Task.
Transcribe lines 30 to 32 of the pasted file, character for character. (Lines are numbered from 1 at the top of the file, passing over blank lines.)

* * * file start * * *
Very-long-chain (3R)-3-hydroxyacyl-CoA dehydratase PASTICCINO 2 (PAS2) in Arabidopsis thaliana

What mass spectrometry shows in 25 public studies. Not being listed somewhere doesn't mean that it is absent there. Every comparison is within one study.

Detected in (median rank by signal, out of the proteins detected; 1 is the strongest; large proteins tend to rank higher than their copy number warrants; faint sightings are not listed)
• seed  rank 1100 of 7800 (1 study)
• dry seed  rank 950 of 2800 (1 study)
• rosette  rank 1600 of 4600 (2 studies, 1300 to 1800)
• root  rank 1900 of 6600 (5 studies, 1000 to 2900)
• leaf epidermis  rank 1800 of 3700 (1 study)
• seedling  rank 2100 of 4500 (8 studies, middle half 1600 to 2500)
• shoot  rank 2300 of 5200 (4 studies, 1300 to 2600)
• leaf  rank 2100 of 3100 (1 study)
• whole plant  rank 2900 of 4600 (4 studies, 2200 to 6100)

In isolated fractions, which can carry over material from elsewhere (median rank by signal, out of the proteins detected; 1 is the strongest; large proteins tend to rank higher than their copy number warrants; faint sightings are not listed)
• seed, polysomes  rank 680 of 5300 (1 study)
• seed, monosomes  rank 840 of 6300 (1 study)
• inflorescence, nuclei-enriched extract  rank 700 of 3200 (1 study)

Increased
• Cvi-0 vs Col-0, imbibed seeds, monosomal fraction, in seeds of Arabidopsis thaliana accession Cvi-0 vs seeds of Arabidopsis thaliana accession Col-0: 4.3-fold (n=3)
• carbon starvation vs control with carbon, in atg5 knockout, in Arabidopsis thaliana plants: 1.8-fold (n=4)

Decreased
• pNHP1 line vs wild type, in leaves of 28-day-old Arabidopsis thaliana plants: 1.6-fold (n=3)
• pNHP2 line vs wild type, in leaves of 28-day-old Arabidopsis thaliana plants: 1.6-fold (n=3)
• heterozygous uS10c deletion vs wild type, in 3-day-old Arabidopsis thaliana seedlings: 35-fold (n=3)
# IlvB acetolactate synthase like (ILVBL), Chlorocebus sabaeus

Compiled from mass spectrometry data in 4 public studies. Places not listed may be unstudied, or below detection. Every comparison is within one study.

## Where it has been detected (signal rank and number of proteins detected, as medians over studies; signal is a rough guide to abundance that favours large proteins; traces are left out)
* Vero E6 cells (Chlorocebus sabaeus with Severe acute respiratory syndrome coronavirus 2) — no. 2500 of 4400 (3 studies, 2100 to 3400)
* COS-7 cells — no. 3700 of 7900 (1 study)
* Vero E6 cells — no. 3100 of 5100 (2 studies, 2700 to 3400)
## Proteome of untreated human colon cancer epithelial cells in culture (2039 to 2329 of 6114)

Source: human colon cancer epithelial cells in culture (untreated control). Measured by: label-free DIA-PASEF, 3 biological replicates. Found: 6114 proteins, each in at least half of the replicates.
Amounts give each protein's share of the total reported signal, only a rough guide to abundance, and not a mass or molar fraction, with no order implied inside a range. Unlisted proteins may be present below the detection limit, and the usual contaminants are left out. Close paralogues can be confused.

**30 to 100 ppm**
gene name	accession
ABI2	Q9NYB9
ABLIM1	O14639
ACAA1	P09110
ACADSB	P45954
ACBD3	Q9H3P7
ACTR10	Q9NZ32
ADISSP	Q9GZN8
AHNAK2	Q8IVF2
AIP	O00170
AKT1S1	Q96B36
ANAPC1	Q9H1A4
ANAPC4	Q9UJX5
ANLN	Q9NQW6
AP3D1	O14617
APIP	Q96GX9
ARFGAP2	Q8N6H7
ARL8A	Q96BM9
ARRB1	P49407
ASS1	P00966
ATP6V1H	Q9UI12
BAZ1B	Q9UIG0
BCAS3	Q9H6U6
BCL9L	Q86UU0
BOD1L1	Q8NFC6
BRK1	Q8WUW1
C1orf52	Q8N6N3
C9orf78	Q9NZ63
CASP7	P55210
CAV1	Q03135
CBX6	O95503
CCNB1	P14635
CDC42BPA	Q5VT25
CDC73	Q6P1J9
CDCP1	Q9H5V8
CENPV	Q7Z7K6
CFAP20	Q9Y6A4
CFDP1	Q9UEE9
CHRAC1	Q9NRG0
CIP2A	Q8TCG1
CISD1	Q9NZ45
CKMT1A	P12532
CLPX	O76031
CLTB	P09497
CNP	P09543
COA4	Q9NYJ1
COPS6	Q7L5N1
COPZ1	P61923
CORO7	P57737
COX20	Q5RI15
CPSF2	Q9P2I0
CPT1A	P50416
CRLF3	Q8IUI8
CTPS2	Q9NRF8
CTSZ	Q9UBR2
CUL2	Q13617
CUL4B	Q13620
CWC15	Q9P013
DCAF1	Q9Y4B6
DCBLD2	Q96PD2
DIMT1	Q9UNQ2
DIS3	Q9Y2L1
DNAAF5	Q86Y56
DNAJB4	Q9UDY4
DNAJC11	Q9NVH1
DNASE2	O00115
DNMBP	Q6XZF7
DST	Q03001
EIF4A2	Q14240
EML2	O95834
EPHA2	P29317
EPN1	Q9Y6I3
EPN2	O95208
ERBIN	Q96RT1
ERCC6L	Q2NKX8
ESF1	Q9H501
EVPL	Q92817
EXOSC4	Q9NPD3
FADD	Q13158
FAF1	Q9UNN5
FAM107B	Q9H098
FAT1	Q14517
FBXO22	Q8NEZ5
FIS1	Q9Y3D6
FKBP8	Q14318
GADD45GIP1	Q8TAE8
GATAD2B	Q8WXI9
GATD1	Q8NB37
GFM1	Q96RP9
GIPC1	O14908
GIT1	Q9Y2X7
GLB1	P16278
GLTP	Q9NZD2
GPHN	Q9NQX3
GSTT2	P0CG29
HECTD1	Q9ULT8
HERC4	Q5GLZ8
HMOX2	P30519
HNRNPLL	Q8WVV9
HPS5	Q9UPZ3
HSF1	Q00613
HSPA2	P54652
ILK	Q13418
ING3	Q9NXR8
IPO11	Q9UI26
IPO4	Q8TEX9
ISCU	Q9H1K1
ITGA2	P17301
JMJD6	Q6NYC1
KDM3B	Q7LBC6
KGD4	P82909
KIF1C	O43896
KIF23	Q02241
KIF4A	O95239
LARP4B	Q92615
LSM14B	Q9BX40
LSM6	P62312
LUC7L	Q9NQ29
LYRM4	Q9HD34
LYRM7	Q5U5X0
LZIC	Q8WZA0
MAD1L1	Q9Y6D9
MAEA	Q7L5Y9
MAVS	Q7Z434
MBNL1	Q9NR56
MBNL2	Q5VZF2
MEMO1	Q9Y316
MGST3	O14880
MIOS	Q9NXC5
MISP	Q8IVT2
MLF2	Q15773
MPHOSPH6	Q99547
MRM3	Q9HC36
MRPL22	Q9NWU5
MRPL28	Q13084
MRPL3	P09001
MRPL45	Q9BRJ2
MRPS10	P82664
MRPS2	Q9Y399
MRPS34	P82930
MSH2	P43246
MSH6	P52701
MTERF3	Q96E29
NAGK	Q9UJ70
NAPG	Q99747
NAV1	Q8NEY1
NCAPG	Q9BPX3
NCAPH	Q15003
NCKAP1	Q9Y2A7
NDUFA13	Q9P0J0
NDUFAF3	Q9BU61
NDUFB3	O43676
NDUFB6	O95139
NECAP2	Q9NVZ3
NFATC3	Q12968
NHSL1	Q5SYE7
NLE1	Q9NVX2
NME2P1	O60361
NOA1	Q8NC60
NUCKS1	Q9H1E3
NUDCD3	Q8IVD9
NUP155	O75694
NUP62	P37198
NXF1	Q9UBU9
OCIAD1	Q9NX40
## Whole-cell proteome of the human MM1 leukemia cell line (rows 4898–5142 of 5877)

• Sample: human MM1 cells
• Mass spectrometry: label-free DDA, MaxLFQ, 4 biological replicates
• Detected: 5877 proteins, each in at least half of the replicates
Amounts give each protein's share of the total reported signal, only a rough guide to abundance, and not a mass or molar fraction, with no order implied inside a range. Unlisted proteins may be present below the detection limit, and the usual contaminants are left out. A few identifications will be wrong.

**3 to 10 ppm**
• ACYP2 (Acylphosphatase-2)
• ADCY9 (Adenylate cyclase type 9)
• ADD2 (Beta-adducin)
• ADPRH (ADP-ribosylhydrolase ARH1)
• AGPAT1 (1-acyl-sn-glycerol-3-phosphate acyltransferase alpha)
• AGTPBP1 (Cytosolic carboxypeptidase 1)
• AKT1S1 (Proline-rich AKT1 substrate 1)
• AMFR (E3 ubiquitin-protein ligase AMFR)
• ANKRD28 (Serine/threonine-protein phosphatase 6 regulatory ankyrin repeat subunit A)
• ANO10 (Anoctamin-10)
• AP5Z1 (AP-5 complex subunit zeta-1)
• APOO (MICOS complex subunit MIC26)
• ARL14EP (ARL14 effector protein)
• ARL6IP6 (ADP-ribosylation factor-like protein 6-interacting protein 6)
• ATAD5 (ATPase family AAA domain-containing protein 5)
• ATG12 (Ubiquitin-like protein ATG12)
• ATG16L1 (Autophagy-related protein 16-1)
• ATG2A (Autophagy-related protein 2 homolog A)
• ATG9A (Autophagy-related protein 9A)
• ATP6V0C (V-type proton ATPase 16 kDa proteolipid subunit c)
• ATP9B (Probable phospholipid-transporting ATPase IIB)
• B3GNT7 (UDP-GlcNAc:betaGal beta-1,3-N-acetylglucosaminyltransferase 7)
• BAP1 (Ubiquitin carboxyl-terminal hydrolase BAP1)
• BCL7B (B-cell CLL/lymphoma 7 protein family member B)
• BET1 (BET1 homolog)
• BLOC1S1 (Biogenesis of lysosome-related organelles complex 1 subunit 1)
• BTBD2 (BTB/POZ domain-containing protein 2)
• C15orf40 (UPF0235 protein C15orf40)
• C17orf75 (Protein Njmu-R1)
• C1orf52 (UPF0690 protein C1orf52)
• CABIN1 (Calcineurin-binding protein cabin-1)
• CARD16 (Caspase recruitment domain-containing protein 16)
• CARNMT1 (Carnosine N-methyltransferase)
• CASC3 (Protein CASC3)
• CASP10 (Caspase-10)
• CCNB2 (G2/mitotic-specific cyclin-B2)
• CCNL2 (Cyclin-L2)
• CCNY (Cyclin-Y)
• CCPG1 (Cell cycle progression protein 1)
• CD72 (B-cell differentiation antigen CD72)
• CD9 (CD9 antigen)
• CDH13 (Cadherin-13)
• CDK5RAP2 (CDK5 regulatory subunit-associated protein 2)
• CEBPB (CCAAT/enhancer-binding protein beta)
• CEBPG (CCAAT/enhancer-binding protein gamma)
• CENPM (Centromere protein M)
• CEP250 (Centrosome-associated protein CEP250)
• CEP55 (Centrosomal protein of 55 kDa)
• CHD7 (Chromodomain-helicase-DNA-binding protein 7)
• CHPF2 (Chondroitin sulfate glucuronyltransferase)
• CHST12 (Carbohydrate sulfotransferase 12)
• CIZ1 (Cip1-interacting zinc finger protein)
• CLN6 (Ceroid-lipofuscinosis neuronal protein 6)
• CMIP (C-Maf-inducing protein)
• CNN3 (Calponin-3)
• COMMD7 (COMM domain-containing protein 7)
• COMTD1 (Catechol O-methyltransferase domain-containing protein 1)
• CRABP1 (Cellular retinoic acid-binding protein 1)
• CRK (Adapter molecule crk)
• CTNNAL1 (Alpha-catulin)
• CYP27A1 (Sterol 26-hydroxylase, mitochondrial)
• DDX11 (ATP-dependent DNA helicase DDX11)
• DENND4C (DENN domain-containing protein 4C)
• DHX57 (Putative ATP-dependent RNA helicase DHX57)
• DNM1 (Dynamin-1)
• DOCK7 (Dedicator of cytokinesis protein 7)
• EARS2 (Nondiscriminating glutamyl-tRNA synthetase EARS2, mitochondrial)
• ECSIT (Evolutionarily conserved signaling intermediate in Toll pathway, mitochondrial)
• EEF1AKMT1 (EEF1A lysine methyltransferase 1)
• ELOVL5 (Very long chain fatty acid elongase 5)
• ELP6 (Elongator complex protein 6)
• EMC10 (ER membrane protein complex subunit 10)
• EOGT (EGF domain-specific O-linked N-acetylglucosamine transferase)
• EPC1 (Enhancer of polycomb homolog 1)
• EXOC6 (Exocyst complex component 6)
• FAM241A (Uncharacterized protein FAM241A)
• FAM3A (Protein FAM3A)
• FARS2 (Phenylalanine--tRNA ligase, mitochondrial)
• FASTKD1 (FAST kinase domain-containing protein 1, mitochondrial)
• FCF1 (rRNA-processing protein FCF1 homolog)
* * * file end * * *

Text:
## Proteome of untreated human colon cancer epithelial cells in culture (2039 to 2329 of 6114)

Source: human colon cancer epithelial cells in culture (untreated control). Measured by: label-free DIA-PASEF, 3 biological replicates. Found: 6114 proteins, each in at least half of the replicates.
Amounts give each protein's share of the total reported signal, only a rough guide to abundance, and not a mass or molar fraction, with no order implied inside a range. Unlisted proteins may be present below the detection limit, and the usual contaminants are left out. Close paralogues can be confused.